Guyanese fishing boats to return to Suriname for licensing under renters


While the wait continues Guyanese to be granted fishing licences by Suriname, the boats used by the Guyanese are to be returned to Suriname to be registered under the names of Surinamese renters for 2023.

Based on Surinamese law, fishing licenses are only granted to citizens of that country. Guyanese fisherfolk have, however, been fishing under an exploitative, unsanctioned arrangement wherein they rent the licenses from the Surinamese.

The News Room understands that with the licences being registered for 2023, the boats must be in Suriname to be on the licence. Therefore, Guyanese who only recently were allowed to bring their boats home will have to return these boats to Suriname.

Although the Government of Guyana has intervened to assist fisherfolk with acquiring Suriname fishing licences to ply their trade in Suriname’s waters, there has been a delay despite Suriname’s commitment to Guyana two years ago.

Minister of Agriculture Zulfikar Mustapha has said he is still awaiting a meeting with his Suriname counterpart to discuss the much needed licences.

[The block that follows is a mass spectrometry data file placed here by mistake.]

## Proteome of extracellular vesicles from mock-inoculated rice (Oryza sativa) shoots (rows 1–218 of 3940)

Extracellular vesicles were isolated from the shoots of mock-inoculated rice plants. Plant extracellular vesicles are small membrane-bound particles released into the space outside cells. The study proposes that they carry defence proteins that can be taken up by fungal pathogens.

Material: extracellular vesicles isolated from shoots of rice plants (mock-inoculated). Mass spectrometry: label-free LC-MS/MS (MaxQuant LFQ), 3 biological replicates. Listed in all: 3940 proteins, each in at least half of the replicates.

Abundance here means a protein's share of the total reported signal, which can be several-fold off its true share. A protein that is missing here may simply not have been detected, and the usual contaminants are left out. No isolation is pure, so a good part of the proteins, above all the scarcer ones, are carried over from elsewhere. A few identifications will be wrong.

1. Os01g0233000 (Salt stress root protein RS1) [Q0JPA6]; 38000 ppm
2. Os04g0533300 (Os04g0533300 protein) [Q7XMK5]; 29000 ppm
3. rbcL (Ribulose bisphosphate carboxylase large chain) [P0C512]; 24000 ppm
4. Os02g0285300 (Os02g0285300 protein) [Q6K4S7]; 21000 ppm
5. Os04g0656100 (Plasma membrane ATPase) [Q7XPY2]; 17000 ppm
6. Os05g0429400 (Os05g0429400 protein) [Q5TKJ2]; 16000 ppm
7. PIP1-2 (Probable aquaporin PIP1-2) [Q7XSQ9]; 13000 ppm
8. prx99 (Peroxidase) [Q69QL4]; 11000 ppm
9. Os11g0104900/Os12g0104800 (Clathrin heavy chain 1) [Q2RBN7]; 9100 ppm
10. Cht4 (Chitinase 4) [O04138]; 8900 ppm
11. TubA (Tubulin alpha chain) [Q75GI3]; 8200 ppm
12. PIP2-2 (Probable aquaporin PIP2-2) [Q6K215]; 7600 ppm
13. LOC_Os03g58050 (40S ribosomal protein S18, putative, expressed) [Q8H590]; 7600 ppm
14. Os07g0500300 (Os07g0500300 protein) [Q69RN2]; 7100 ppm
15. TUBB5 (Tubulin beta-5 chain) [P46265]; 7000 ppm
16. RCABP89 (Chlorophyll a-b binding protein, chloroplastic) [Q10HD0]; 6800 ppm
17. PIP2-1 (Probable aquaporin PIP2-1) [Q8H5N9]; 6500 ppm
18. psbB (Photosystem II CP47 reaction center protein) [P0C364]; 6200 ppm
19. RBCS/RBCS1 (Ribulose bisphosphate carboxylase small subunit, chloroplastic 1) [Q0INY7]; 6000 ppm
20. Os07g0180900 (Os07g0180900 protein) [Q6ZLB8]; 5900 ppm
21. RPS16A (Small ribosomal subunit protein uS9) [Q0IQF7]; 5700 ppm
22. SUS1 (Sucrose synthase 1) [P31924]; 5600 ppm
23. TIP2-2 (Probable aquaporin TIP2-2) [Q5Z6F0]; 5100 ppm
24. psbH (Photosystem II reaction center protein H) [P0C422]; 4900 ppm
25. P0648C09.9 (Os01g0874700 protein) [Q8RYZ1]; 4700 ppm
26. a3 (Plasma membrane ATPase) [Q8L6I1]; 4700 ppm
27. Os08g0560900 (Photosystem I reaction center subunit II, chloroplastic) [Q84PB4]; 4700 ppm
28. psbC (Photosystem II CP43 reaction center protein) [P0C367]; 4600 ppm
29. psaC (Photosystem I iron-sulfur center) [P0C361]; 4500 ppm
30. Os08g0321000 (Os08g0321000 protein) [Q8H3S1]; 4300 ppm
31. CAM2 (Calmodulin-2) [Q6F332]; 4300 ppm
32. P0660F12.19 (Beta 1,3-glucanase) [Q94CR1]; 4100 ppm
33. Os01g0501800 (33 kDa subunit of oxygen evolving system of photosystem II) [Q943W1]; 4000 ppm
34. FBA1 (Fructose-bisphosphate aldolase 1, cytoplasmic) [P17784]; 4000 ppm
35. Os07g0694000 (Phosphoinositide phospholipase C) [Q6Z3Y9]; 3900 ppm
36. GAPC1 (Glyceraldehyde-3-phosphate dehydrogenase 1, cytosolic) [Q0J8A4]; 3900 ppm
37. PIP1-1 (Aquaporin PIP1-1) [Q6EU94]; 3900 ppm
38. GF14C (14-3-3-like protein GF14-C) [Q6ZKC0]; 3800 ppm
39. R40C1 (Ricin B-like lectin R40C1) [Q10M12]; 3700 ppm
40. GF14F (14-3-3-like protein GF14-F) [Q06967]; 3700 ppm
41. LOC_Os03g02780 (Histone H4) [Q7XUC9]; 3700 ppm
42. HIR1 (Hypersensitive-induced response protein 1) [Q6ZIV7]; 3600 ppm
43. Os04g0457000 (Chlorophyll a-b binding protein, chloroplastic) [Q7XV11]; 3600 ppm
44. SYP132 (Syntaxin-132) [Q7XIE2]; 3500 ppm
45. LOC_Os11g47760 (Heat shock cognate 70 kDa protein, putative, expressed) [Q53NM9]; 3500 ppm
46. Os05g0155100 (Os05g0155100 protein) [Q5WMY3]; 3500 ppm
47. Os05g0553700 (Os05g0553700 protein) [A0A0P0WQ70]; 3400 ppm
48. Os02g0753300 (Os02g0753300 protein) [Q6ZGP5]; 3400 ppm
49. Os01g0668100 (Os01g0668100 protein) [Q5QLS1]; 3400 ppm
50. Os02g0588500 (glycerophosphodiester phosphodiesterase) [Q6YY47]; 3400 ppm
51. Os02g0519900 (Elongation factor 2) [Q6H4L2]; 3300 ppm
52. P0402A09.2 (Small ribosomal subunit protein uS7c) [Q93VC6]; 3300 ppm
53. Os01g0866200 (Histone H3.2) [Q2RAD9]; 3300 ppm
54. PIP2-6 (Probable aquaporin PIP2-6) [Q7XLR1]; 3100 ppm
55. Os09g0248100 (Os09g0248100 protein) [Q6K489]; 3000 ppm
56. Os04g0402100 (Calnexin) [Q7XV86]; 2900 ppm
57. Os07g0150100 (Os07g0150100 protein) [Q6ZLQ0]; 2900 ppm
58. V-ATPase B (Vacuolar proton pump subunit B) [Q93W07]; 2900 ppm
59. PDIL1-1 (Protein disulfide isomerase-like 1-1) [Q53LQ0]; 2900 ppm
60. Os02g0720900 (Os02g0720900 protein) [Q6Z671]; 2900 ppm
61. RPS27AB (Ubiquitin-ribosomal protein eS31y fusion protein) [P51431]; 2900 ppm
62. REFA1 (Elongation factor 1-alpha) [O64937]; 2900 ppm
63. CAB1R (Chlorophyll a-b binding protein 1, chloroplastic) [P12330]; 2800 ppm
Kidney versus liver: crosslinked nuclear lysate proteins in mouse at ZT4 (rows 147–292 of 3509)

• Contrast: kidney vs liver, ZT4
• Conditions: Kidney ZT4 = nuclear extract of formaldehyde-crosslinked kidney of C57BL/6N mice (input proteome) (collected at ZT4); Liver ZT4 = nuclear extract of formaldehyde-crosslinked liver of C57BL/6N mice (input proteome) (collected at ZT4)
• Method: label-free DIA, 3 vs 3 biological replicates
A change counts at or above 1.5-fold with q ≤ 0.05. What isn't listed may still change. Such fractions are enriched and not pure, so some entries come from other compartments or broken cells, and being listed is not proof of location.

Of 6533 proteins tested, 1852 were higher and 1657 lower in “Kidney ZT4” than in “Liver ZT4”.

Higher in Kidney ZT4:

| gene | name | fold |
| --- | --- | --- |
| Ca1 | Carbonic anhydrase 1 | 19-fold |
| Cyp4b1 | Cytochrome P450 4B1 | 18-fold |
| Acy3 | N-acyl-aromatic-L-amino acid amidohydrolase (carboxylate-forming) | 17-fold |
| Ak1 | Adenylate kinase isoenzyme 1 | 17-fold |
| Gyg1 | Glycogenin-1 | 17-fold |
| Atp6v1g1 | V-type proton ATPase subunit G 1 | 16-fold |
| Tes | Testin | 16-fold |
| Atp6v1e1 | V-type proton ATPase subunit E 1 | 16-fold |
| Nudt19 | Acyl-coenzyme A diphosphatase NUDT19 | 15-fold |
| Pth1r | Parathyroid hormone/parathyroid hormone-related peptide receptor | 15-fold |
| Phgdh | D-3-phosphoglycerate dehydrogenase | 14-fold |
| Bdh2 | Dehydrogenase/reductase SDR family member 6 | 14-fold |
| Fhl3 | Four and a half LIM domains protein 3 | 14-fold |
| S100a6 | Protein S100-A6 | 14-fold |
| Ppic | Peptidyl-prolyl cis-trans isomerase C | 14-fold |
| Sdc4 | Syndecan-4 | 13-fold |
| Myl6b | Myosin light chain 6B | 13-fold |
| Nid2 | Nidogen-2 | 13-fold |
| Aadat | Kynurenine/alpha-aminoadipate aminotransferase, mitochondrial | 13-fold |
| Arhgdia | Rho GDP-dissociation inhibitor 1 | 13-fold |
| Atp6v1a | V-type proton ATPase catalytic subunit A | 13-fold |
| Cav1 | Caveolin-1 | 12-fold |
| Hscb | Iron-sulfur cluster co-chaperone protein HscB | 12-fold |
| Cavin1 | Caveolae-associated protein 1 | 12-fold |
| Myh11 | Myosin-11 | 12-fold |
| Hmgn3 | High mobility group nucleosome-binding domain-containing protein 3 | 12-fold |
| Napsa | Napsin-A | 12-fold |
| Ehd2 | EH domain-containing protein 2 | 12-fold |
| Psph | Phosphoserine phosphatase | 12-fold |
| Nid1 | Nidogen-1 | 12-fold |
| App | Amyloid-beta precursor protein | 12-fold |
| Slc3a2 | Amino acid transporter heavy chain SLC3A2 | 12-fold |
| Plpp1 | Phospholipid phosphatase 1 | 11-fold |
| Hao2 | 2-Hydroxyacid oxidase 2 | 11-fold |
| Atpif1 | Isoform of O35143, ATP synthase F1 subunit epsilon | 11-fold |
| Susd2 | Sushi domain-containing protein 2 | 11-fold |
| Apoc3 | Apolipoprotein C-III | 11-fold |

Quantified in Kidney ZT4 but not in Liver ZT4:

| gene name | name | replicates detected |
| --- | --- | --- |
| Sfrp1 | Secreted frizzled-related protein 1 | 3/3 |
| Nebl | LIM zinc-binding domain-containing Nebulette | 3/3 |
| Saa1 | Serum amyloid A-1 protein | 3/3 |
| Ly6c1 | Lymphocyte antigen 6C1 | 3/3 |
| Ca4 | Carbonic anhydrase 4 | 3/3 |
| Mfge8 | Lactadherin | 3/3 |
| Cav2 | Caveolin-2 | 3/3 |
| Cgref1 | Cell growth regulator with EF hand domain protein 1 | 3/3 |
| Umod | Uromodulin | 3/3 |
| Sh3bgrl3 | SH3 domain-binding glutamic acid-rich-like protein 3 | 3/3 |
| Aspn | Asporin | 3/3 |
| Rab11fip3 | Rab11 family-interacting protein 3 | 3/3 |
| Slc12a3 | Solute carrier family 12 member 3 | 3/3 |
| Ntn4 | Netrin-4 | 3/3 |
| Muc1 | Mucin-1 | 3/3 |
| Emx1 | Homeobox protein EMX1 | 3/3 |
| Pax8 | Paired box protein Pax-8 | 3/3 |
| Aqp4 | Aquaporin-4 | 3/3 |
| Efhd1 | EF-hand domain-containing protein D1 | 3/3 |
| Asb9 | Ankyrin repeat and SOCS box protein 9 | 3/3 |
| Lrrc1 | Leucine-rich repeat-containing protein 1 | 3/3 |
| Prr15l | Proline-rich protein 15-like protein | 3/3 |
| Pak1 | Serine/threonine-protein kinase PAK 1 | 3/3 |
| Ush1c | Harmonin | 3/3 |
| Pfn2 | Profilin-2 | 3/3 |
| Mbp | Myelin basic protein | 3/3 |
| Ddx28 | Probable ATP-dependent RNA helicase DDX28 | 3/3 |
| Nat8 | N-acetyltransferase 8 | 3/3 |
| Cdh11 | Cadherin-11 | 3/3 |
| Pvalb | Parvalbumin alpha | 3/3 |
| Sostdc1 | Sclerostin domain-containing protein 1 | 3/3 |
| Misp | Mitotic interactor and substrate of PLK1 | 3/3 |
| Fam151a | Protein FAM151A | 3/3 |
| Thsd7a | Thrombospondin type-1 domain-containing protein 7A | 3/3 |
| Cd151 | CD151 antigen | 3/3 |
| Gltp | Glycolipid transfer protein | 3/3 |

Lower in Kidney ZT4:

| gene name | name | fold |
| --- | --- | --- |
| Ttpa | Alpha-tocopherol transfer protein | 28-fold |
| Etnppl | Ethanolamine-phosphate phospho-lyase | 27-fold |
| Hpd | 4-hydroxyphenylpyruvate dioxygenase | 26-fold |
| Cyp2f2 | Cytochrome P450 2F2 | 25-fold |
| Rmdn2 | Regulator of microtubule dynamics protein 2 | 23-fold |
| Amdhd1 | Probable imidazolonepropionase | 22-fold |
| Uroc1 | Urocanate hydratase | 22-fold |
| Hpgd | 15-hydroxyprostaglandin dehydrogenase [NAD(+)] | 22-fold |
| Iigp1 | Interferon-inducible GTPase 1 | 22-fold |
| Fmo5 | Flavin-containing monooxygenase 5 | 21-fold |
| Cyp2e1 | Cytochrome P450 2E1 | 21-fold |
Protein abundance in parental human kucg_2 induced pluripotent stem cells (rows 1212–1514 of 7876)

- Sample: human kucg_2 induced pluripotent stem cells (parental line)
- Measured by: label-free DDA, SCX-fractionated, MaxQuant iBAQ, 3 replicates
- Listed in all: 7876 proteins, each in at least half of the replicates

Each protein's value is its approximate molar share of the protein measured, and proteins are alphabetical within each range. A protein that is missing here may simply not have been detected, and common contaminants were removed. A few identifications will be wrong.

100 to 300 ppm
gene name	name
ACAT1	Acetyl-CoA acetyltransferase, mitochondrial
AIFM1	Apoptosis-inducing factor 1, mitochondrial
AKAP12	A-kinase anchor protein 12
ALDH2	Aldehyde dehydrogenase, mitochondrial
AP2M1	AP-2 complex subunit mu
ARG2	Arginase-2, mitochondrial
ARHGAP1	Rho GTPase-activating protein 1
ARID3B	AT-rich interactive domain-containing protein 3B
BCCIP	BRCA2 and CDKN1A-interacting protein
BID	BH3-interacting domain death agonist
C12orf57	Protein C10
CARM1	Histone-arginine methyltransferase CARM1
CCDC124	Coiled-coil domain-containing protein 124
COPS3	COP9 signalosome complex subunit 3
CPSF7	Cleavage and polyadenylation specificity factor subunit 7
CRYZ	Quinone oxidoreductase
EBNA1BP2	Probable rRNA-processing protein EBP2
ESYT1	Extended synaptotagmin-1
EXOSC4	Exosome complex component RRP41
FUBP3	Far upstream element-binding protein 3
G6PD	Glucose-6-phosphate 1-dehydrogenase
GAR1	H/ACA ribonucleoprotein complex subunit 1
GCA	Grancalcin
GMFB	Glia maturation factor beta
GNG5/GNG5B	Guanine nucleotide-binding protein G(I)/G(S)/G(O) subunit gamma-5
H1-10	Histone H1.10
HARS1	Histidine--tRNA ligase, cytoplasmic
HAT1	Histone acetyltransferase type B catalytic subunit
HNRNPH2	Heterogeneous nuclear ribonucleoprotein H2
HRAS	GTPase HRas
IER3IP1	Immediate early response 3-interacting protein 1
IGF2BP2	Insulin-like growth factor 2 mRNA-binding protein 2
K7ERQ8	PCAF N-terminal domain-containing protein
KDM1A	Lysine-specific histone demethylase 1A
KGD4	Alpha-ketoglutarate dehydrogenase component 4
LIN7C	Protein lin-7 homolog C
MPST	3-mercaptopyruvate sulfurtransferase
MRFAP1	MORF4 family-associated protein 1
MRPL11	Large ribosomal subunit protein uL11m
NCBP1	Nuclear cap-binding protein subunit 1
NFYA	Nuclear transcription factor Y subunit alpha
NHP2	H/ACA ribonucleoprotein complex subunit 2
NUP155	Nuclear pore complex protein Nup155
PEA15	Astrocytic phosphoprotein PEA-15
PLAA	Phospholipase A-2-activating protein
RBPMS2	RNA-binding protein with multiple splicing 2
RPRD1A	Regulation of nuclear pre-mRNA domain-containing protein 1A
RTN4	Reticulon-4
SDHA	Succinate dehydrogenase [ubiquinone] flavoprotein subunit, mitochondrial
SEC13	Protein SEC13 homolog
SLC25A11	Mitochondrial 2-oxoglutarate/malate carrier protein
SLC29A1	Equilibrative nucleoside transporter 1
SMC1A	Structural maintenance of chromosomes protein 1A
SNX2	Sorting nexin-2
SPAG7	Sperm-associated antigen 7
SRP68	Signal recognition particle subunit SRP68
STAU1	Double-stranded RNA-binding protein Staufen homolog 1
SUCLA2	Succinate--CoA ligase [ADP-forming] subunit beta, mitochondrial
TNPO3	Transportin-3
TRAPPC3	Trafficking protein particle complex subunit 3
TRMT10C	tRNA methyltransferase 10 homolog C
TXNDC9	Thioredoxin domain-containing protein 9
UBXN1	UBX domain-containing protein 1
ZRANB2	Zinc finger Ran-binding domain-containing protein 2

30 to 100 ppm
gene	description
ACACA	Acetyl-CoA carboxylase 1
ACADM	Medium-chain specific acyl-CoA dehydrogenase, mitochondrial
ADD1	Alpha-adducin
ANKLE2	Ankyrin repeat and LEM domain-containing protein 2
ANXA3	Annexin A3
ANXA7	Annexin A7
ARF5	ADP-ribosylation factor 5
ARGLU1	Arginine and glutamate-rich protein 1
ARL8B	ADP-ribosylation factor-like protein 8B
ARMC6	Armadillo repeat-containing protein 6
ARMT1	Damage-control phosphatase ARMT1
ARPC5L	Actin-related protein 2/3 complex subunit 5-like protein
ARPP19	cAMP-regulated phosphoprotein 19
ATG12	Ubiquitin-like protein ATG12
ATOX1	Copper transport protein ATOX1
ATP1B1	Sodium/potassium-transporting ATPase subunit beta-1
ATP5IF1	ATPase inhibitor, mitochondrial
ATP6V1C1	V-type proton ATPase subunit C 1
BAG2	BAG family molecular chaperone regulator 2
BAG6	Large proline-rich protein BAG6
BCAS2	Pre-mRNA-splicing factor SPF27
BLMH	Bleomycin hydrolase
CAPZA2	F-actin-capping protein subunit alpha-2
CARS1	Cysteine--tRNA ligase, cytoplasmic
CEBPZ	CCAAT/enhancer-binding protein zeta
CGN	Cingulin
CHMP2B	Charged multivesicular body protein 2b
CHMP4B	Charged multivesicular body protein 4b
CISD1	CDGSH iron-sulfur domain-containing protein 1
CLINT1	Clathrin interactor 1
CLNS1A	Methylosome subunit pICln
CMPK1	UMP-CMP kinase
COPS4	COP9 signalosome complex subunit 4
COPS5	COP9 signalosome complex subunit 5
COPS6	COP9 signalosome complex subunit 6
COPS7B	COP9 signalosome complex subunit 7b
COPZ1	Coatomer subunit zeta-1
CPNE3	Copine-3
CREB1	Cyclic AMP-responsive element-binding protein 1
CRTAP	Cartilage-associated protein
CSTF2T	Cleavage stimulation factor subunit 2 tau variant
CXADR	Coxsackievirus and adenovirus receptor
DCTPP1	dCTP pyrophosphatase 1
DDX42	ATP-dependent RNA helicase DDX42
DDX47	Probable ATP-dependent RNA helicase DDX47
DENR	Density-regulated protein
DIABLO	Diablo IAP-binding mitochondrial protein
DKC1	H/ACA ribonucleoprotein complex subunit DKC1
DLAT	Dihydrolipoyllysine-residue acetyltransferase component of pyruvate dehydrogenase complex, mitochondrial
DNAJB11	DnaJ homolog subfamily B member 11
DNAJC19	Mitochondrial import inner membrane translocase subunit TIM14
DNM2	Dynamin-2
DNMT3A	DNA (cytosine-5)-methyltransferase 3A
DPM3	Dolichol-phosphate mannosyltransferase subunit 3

Agriculture Minister, Zulfikar Mustapha

“I haven’t received anything from Suriname. I have spoken to the Minister of Foreign Affairs and he also hasn’t received any information,” the Agriculture Minister said. He also assured that the government will indicate as soon as any updates on the fishing licences are available.

In the meantime, the Chairman of the Guyana National Fishing Folk Organisation Parmeshwar Jainarine, has said the boats which are now docked in Guyana will soon have to be docked in Suriname.

Chairman of the Guyana National Fishing Folk Organisation Parmeshwar Jainarine

This is to facilitate the licencing process for 2023 licences but this means the efforts made by fisherfolk to return their boats to Guyana will be retracted.

“They [renters] calling the boats them next week to go over. A lot of boats start preparing to go over on the fourth of December to be registered back in Suriname,” Jainarine said.

With this agreement, Jainarine said the fishermen fear the renters will soon increase the cost to rent the licences.

Additionally, the fishermen are heavily relying on the government’s efforts to assist them with getting their own licences.

In October, an email was shared in the Surinamese Parliament showing the Surinamese government did indeed commit to granting fishing licences to Guyanese fishermen.

Based on the email, Suriname made additional proposals to improve the licensing arrangement for Guyanese fishermen in keeping with the Dutch-speaking country’s Fisheries Act.

The country proposed that a government-owned company be appointed to act as the business partner for Guyanese fishermen and to facilitate the signing of a “vesselbasing” agreement to simplify the process.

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